Goliath, meet David.
In a case that has lasted nearly eight years and after a six-month trial in a New Jersey federal court, Tacoma-based Continuant has won a jury verdict against telecommunications giant Avaya.
The jury found that Avaya, a manufacturer of telecom equipment, violated antitrust laws. In its verdict, the jury awarded Continuant $20 million in compensatory damages. By law, the damages will be trebled to $60 million.
At issue was Continuant’s ability to offer repair and other customer services to owners of Avaya systems.
- Designed in Seattle, this $1 cup could save millions of babies
- Trump, Clinton win Washington state primary
- Power restored after major, hour-long outage in downtown Seattle
- Reed brother led detectives to bodies believed to be Arlington couple
- Boeing plans hundreds of layoffs in local IT unit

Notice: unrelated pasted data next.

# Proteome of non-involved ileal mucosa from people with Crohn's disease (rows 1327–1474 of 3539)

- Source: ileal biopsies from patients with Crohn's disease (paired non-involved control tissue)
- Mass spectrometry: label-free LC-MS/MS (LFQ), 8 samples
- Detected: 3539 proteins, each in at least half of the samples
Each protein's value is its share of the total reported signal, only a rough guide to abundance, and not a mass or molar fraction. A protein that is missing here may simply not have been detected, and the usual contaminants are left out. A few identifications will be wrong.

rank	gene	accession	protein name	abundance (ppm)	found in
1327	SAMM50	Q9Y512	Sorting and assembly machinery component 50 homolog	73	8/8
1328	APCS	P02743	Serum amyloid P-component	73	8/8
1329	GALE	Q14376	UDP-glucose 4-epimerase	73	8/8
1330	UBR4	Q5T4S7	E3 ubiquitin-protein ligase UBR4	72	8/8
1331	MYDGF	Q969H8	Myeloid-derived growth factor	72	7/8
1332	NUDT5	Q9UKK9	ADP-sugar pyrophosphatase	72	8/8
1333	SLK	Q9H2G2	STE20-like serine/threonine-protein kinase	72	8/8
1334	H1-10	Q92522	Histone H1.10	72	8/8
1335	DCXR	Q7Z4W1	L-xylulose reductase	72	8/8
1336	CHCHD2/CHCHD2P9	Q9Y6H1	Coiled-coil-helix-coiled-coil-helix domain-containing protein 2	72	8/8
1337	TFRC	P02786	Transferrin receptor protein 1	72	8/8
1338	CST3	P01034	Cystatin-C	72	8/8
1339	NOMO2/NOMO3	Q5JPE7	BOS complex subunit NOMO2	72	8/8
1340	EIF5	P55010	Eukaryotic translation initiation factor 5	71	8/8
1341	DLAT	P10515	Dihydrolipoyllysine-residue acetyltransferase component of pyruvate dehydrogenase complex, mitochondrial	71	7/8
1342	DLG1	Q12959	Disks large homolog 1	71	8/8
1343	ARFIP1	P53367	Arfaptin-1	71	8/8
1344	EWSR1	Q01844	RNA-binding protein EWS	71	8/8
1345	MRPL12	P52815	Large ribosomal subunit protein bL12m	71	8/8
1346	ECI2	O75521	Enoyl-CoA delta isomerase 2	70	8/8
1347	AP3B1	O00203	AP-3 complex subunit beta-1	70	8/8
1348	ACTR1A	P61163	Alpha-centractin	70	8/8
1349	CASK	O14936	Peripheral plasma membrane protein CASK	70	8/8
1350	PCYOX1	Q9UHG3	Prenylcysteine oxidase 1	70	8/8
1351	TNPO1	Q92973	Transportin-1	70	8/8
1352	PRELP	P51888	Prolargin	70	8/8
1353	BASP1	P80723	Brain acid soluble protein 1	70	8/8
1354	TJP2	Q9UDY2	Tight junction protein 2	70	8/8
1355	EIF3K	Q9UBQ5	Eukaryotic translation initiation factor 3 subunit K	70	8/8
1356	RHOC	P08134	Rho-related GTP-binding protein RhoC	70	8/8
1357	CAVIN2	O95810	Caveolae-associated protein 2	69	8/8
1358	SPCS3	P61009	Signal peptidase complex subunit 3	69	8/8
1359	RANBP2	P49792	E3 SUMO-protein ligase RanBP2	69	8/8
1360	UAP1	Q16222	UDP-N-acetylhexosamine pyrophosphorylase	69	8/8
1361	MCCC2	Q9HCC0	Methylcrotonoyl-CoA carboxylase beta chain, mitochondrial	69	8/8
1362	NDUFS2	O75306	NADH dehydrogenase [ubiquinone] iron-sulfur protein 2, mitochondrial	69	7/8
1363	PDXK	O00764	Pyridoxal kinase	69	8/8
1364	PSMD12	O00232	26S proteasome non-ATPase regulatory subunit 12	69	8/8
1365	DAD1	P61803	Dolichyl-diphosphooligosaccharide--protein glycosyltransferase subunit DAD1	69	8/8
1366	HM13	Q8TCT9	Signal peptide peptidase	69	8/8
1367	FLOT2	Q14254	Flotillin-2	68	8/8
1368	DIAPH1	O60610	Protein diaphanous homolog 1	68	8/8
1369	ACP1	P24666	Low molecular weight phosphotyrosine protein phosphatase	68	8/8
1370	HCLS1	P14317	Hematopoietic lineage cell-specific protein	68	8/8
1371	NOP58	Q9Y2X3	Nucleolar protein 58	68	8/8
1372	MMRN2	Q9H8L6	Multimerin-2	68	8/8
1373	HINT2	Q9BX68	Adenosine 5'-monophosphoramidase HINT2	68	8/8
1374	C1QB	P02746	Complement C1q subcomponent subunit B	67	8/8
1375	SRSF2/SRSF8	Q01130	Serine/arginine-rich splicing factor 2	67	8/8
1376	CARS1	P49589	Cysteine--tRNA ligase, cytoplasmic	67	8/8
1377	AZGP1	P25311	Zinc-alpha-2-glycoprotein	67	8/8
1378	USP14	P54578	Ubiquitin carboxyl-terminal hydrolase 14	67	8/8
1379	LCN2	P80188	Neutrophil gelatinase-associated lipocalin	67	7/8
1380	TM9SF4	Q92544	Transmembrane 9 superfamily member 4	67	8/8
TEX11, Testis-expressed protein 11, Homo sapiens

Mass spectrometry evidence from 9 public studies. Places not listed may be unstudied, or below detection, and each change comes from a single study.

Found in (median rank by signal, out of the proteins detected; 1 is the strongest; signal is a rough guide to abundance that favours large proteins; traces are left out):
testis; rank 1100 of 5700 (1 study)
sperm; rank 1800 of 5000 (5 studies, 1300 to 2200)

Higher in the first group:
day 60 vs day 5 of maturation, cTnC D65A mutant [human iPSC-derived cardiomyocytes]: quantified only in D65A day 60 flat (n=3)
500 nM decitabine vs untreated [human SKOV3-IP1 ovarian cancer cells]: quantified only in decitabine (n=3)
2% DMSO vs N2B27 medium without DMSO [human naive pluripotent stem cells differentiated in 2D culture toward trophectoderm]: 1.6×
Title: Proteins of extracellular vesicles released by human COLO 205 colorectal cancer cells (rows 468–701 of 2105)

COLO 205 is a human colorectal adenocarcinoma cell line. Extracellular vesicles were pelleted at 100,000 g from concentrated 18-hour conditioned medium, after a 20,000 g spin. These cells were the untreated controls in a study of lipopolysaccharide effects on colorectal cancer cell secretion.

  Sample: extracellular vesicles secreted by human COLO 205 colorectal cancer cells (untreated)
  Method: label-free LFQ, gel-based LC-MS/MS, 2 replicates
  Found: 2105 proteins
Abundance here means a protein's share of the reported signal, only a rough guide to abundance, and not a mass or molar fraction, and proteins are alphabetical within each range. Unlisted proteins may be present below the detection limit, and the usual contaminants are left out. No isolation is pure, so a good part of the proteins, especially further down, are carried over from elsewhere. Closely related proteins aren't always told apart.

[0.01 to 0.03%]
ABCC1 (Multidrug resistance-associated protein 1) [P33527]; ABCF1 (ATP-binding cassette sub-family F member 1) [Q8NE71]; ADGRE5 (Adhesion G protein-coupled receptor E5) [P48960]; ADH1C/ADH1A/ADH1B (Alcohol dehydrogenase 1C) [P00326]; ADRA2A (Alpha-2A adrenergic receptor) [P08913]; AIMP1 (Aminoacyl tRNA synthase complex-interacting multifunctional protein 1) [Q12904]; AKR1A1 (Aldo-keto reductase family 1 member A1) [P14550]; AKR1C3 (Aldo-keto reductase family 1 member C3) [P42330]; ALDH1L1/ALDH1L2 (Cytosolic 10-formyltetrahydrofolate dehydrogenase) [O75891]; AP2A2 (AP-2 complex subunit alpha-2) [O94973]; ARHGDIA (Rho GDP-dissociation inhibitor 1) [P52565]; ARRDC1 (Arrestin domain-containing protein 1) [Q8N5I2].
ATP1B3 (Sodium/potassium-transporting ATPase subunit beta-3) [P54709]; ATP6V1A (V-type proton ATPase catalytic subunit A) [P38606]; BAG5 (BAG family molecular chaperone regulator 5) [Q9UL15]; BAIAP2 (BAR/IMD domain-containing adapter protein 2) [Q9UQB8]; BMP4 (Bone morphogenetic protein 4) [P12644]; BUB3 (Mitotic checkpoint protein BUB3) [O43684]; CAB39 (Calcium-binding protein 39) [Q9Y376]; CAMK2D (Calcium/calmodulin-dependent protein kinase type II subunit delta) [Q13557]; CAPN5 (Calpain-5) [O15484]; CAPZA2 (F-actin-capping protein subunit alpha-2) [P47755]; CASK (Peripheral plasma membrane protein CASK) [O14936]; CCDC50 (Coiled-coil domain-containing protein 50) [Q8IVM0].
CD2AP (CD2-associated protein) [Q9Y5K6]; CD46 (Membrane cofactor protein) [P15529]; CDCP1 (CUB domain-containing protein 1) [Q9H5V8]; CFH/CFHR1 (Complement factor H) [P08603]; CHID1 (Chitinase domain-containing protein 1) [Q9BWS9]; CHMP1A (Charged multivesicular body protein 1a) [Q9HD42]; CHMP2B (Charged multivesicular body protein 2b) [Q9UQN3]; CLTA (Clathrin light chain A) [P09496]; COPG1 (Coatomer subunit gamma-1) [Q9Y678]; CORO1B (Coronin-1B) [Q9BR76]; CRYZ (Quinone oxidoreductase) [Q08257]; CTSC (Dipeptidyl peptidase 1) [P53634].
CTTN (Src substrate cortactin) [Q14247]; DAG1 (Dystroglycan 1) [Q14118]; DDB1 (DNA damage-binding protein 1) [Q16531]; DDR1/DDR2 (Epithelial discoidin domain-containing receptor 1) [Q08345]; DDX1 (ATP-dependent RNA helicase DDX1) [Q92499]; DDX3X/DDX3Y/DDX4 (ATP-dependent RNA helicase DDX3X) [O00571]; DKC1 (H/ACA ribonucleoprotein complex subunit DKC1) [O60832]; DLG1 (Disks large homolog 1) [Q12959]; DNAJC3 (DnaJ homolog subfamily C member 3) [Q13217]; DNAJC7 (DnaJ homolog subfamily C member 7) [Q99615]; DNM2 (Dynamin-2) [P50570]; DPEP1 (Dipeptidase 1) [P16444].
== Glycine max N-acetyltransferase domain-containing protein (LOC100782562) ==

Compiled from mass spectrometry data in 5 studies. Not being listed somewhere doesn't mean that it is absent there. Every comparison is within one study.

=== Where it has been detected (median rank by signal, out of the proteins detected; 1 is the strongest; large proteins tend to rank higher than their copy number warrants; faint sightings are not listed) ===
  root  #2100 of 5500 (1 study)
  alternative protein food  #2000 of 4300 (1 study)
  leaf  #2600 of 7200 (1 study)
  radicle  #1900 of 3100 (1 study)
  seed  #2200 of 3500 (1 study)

Most Read Stories
“When Avaya couldn’t beat us in the market place, they tried beating us with almost eight years of scorched-earth litigation,” said Continuant CEO and founder Doug Graham.
The eight-person jury found that Avaya violated antitrust law in its attempt to prohibit Continuant from providing post-warranty maintenance of Avaya telephone and predictive-dialer systems designed to serve large businesses, according to a Continuant release Thursday.
A spokesman for Avaya was unavailable Thursday.